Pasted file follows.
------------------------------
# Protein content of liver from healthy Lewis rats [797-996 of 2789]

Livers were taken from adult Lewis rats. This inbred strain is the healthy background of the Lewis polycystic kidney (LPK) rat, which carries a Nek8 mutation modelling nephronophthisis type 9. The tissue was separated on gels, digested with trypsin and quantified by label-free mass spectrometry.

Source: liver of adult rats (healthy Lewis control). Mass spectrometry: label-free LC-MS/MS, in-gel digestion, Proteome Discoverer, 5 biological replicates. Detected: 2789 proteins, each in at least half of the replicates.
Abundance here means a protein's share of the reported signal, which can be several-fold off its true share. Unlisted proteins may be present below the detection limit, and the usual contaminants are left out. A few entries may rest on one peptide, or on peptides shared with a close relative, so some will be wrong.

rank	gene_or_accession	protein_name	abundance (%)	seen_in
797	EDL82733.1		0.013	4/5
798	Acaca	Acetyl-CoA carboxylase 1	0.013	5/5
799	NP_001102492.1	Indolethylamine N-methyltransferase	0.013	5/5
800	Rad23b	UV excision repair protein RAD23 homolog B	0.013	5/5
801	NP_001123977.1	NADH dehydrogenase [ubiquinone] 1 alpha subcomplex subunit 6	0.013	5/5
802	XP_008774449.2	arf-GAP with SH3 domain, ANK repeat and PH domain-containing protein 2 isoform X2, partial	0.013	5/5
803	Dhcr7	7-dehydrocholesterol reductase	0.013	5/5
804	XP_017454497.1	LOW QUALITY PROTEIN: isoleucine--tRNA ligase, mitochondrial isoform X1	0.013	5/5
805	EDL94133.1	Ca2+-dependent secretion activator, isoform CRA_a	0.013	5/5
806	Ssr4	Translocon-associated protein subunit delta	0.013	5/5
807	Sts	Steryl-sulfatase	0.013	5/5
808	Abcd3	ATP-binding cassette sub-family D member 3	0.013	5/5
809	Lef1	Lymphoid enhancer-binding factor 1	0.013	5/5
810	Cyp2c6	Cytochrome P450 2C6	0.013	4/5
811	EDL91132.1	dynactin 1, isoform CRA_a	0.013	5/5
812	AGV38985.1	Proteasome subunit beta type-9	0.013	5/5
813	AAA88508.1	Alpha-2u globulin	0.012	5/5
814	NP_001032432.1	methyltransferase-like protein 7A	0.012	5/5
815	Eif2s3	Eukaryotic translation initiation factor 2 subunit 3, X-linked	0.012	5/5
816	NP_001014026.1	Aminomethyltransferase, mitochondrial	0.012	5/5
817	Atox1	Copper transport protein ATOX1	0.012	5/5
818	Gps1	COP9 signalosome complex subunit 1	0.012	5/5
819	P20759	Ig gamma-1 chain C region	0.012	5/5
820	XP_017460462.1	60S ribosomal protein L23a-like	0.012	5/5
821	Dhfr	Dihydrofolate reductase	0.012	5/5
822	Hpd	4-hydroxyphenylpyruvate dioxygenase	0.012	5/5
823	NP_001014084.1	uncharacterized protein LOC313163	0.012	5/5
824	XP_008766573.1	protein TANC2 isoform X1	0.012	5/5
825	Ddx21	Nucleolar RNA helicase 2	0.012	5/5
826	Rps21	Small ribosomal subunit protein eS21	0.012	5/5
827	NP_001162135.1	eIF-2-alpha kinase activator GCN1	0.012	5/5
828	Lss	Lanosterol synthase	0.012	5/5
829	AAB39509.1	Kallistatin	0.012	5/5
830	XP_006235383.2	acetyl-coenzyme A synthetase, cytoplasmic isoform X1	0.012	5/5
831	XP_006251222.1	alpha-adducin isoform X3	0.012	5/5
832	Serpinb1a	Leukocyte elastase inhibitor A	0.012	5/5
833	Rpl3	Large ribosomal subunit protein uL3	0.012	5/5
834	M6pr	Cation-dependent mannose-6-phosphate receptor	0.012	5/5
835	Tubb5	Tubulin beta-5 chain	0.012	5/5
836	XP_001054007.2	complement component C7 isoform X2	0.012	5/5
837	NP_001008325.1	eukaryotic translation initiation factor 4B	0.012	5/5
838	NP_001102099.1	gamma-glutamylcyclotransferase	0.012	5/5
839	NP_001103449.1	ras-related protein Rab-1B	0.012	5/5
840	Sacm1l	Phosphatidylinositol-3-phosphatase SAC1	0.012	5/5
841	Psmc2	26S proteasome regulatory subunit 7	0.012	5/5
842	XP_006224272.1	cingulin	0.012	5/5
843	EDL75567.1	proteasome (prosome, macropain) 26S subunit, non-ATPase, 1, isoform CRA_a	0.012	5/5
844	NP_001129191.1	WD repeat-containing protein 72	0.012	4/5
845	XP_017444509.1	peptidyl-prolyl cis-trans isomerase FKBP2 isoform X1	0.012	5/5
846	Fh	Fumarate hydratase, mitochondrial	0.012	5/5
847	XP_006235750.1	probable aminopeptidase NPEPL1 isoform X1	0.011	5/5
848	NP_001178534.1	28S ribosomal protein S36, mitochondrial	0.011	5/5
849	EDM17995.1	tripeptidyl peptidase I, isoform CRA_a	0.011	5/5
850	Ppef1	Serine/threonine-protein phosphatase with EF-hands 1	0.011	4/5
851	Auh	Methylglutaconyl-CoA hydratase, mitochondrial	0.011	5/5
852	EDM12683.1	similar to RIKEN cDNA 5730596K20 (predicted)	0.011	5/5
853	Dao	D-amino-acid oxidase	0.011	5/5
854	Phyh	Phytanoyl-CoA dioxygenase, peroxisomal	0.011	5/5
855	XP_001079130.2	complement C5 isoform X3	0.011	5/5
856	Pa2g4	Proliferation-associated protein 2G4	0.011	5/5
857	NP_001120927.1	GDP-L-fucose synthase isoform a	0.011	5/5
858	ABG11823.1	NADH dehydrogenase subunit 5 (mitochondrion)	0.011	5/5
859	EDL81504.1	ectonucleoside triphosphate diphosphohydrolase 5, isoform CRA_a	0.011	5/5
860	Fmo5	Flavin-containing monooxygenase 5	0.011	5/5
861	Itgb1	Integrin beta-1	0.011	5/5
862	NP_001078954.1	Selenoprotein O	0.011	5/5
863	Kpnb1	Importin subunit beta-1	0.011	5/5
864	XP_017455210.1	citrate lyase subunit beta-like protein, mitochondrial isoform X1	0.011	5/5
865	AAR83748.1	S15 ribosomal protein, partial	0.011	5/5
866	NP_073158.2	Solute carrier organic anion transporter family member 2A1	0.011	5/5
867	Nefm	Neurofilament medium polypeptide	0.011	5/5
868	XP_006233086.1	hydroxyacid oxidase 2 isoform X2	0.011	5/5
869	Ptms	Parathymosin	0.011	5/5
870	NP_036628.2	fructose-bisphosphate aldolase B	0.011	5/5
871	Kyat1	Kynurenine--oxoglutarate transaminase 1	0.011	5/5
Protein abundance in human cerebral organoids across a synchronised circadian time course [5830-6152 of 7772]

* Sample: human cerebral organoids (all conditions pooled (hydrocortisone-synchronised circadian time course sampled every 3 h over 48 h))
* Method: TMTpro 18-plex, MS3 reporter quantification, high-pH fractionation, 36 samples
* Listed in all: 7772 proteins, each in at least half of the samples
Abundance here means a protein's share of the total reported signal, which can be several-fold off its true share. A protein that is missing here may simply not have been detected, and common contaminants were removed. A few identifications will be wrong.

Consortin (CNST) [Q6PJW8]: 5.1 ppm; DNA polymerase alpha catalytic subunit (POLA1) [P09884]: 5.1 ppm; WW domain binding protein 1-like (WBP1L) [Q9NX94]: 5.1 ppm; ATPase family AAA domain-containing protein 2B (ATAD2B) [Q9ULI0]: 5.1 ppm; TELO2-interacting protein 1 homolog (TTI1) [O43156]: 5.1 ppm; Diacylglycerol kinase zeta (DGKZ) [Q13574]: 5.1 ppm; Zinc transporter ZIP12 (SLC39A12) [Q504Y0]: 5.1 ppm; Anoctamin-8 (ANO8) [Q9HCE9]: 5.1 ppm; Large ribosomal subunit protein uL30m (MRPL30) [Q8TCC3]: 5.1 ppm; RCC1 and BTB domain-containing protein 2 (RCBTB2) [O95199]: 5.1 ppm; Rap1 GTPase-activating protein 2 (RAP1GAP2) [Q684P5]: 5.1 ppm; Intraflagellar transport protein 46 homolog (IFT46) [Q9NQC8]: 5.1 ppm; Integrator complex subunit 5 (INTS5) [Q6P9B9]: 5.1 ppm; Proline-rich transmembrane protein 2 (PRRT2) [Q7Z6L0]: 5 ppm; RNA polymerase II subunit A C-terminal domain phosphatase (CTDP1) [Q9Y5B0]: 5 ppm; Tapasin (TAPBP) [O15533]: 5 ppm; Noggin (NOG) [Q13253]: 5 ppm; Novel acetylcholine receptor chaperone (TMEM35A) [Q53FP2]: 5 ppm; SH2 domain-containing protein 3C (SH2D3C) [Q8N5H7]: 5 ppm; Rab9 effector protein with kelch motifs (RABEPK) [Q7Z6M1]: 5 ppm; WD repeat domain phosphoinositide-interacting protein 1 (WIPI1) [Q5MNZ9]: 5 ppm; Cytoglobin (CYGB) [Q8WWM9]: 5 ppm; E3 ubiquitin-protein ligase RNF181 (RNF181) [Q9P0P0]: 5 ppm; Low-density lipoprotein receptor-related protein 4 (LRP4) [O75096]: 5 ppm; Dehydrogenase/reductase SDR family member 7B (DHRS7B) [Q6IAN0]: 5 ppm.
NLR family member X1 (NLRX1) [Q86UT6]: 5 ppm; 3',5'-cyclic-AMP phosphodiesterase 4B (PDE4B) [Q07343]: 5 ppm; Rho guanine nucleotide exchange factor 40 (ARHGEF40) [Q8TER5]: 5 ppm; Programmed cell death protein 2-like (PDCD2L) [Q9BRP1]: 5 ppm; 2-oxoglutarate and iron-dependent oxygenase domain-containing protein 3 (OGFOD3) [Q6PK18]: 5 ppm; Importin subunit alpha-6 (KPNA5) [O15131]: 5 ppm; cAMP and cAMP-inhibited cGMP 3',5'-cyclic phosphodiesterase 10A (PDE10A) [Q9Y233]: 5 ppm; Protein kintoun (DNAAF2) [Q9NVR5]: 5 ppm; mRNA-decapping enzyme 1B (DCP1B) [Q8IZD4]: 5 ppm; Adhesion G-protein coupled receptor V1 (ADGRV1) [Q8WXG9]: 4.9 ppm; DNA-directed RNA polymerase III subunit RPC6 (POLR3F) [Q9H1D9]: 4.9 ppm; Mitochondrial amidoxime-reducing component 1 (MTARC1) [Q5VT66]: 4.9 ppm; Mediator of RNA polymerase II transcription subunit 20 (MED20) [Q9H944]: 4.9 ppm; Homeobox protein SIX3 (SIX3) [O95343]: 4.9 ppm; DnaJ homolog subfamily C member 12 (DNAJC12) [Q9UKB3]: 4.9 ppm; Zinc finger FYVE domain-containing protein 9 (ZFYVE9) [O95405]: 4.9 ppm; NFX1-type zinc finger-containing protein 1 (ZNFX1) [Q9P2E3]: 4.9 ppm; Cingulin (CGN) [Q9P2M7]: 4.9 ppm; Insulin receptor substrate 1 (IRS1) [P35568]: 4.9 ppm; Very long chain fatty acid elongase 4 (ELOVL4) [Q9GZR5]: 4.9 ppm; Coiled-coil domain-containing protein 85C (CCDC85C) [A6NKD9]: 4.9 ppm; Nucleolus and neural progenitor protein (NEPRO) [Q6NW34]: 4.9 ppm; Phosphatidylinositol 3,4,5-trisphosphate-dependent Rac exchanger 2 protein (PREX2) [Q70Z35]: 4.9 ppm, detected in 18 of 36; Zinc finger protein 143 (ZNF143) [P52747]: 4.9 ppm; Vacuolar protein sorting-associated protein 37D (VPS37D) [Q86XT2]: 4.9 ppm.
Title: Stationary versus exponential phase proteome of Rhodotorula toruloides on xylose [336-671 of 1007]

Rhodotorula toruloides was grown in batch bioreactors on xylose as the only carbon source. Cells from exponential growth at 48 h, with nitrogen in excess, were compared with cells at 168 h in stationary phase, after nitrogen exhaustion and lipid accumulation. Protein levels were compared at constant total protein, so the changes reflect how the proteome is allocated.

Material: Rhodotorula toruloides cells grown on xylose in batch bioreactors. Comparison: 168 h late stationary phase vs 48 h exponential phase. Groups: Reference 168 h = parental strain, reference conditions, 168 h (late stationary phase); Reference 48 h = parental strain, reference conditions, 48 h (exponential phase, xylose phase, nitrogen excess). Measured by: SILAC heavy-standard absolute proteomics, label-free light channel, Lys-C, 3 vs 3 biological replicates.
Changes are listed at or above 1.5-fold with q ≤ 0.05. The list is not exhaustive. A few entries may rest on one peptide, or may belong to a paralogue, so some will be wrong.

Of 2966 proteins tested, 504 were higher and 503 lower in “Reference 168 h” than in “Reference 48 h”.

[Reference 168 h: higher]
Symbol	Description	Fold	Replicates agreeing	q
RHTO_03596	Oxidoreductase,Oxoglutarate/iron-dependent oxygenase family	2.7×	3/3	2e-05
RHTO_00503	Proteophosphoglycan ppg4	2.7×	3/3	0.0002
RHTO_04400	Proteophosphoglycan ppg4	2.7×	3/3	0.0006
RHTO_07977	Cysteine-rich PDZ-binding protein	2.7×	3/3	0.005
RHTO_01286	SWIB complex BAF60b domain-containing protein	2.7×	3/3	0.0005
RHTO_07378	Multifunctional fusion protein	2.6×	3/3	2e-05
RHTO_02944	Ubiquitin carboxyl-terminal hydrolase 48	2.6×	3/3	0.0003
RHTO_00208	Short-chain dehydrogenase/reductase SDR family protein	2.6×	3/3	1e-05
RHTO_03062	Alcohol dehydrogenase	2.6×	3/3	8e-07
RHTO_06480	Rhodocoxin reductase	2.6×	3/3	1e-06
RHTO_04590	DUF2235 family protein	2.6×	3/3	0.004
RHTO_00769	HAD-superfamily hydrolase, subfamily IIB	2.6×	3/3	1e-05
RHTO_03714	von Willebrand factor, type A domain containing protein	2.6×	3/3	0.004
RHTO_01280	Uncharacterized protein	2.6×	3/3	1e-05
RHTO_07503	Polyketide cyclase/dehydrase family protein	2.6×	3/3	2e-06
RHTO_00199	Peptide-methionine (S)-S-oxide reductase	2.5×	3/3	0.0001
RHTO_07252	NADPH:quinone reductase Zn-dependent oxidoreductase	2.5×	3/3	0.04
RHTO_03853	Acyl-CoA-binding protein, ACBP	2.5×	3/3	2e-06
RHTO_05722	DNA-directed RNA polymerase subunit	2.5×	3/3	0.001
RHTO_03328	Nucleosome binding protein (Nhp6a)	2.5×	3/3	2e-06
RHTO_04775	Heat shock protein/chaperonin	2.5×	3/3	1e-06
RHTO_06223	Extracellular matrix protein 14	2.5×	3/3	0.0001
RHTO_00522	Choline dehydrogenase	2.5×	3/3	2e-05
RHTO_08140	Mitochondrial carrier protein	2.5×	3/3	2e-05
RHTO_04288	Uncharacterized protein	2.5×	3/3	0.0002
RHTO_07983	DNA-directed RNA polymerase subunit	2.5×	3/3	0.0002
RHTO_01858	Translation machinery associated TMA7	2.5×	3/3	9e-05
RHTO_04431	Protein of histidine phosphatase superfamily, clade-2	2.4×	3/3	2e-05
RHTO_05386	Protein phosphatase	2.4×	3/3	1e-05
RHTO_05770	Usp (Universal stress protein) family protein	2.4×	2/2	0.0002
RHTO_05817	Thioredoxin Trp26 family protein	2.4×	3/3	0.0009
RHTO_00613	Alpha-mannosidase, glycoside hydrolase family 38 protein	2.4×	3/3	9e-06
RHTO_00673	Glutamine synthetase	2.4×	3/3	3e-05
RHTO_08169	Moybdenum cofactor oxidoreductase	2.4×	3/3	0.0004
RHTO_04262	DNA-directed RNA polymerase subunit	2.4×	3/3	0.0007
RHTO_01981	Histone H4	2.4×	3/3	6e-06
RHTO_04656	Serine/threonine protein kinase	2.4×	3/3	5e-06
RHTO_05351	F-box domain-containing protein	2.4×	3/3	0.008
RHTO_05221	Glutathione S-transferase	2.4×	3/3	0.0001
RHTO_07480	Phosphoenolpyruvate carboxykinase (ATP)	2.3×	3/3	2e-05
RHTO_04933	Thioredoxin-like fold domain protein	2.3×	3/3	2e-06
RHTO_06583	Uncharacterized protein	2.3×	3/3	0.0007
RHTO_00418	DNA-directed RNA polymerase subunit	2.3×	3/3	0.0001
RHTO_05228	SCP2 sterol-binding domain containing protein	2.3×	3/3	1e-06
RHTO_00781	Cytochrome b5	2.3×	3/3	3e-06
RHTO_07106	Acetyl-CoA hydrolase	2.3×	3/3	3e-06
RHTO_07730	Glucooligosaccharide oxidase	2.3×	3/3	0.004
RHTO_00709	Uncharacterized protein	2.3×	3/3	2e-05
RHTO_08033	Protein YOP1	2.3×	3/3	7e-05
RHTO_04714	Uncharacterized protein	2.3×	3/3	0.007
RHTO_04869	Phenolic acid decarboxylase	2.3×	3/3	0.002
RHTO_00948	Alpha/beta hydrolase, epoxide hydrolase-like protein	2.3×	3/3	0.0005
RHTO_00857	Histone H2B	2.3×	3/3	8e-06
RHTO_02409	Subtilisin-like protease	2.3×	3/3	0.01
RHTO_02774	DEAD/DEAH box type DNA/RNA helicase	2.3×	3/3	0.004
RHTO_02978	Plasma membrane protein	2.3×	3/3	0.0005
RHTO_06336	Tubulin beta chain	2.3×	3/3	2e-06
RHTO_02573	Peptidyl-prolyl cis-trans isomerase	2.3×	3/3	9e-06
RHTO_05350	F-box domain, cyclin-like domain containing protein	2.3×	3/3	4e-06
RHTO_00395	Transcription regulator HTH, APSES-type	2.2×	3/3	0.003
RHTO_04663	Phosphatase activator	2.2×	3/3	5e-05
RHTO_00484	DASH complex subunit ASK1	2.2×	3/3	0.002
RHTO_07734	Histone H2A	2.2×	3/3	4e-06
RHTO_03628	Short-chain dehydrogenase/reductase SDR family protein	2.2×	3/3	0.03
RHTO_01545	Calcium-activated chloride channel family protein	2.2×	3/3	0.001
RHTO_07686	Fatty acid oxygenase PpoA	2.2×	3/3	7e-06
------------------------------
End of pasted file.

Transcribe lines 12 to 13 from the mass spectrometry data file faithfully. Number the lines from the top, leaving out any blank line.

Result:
803	Dhcr7	7-dehydrocholesterol reductase	0.013	5/5
804	XP_017454497.1	LOW QUALITY PROTEIN: isoleucine--tRNA ligase, mitochondrial isoform X1	0.013	5/5